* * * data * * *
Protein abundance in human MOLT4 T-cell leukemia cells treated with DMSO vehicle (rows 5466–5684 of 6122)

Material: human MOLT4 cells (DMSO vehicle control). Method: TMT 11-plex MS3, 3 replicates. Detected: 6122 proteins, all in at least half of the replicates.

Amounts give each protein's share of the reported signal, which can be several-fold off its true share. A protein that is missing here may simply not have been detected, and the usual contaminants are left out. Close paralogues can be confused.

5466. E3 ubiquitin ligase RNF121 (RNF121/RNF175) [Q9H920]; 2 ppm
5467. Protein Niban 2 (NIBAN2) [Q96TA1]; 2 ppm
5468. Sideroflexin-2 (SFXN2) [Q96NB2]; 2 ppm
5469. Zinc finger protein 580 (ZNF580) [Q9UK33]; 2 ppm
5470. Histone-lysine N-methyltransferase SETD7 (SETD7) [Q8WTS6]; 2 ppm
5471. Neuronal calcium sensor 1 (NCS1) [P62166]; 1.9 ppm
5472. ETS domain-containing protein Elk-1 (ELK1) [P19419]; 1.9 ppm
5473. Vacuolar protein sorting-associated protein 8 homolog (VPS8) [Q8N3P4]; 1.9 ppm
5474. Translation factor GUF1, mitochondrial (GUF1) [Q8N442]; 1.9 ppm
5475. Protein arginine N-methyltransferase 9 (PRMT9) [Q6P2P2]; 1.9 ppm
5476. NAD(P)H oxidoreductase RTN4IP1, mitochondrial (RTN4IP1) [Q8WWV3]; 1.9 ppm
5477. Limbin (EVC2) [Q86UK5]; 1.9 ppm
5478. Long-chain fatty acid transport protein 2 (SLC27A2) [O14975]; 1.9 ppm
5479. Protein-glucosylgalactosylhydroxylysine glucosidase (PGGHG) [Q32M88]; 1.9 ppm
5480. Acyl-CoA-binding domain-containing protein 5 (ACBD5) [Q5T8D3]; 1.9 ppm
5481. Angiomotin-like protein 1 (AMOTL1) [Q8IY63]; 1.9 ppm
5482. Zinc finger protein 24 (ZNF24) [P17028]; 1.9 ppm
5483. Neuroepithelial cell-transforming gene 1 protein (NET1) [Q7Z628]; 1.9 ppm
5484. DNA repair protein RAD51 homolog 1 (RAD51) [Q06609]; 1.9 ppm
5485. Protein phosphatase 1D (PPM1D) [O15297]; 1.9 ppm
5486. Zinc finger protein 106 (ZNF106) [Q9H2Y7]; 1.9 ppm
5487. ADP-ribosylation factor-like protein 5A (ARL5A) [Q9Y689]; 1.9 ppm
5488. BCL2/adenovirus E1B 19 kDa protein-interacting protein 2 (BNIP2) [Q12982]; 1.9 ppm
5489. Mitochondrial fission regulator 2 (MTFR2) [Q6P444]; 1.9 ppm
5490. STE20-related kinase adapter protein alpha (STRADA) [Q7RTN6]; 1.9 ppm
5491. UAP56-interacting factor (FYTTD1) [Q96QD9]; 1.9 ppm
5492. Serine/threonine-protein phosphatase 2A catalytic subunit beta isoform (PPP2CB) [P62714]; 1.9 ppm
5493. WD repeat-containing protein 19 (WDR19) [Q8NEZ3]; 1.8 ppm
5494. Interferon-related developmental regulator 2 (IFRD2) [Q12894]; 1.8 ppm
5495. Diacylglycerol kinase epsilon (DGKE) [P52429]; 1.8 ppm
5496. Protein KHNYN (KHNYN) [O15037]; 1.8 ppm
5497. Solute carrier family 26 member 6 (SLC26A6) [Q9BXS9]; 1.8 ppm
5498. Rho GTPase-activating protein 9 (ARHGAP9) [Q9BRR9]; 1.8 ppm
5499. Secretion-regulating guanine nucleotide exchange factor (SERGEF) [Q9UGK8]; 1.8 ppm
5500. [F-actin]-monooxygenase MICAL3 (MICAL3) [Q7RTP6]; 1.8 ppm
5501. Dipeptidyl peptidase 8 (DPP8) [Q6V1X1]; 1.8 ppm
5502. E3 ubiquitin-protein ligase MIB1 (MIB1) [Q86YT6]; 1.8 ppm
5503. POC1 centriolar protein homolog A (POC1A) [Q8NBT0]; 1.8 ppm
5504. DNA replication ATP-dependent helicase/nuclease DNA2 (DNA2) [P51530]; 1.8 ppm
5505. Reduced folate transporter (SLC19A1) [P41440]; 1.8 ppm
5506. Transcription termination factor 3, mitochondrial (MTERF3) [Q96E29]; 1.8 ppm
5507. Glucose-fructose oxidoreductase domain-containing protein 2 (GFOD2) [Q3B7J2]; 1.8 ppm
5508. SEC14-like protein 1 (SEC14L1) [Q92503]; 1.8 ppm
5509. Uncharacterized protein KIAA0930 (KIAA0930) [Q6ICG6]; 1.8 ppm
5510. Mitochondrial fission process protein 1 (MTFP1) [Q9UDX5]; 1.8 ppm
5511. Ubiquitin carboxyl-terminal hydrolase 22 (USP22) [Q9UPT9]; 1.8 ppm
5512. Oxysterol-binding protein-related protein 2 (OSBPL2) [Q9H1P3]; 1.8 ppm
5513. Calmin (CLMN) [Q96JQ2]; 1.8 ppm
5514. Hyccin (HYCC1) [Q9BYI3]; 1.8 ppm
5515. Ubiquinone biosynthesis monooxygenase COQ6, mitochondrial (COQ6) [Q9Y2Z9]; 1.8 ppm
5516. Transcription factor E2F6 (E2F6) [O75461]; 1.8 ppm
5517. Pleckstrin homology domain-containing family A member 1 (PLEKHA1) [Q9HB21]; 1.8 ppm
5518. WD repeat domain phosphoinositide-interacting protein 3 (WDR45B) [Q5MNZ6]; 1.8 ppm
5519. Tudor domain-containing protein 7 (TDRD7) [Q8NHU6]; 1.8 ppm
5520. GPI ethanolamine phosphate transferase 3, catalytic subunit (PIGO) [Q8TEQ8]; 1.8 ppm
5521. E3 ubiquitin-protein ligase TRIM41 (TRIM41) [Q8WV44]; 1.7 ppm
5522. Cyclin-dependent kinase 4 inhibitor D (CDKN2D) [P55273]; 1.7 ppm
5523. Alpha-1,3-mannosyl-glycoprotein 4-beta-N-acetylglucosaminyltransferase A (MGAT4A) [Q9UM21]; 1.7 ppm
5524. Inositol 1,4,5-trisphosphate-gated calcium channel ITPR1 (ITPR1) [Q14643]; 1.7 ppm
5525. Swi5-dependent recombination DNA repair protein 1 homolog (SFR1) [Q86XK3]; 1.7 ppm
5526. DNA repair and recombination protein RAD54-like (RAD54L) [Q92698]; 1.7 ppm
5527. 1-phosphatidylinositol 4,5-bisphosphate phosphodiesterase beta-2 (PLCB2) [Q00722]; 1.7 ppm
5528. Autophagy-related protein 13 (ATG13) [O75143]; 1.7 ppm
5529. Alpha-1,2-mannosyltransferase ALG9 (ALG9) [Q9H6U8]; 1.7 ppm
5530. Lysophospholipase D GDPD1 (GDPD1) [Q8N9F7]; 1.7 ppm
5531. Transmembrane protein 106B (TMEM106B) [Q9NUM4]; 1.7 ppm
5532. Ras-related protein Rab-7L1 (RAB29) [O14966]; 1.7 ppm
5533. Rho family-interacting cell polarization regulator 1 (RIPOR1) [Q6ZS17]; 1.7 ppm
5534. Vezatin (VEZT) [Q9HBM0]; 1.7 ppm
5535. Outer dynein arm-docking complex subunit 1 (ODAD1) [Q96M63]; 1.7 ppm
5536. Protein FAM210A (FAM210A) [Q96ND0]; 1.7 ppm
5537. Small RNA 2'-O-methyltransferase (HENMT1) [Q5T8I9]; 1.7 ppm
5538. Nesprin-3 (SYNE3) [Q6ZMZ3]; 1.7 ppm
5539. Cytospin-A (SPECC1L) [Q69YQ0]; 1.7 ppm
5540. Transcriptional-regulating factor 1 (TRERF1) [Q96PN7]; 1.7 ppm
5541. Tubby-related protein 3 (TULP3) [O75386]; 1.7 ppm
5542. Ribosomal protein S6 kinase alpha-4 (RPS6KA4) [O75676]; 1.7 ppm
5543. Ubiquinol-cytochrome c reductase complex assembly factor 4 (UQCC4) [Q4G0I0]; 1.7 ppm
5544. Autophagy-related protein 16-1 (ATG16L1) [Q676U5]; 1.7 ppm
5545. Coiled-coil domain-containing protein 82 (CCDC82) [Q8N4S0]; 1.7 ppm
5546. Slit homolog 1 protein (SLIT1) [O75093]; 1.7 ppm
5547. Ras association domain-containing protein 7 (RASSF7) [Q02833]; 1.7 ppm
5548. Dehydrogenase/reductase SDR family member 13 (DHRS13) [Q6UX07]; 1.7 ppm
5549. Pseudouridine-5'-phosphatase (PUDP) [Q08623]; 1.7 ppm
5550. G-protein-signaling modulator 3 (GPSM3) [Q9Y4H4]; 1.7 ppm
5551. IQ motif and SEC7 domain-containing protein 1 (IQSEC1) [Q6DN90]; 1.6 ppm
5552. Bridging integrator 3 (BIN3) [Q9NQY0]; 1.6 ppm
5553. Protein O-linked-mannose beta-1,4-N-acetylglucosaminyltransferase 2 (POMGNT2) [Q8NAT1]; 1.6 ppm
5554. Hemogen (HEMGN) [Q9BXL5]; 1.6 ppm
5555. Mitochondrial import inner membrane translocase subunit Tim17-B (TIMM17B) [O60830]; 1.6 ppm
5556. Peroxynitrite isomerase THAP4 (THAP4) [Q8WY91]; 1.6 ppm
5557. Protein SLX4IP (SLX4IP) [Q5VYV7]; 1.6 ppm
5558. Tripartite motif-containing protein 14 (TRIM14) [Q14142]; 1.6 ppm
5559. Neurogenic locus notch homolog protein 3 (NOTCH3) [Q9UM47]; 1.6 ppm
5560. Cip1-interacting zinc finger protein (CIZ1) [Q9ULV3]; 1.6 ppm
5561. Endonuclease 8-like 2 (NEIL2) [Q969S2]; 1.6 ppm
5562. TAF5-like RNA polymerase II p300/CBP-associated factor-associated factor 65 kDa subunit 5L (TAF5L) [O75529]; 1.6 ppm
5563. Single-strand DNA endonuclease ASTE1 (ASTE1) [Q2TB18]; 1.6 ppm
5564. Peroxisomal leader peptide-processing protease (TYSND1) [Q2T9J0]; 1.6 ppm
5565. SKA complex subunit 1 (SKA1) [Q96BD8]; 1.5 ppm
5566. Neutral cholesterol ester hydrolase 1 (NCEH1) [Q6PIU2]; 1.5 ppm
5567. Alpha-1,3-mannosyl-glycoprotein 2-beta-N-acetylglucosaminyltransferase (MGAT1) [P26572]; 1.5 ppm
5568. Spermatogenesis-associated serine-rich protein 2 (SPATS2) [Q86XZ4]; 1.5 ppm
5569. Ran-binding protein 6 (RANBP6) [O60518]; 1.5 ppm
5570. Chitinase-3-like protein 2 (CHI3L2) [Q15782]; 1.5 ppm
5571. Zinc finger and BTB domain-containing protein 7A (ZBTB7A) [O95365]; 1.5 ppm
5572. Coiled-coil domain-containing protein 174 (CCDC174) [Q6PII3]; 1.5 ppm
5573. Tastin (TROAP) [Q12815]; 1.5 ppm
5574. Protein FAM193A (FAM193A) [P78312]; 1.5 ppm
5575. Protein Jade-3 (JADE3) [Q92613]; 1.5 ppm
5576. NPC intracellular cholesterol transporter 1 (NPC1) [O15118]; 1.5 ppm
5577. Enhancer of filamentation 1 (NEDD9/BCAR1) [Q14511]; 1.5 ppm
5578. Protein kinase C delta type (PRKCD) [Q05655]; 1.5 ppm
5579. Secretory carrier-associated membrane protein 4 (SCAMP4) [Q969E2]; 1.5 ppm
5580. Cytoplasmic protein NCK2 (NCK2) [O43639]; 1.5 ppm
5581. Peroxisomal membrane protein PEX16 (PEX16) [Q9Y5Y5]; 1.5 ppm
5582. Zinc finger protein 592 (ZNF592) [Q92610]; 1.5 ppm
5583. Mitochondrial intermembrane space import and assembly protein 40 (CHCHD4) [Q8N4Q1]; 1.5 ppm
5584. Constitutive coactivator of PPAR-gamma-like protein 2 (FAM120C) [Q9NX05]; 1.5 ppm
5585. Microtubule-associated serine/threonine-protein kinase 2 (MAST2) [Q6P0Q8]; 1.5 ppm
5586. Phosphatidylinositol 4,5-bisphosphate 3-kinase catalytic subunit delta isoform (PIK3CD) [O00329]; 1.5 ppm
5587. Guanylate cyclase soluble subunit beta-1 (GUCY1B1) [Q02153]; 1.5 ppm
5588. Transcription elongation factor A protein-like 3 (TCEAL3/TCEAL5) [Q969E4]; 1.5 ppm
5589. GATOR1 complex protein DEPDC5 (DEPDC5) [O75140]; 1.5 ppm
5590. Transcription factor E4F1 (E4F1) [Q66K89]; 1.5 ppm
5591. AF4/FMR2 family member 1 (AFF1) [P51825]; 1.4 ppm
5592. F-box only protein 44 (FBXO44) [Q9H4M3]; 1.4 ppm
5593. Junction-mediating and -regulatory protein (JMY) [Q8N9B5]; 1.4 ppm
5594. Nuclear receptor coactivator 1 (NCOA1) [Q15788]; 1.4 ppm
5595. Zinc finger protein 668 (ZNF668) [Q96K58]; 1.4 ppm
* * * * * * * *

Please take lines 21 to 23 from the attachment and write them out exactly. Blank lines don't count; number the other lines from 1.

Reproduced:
5483. Neuroepithelial cell-transforming gene 1 protein (NET1) [Q7Z628]; 1.9 ppm
5484. DNA repair protein RAD51 homolog 1 (RAD51) [Q06609]; 1.9 ppm
5485. Protein phosphatase 1D (PPM1D) [O15297]; 1.9 ppm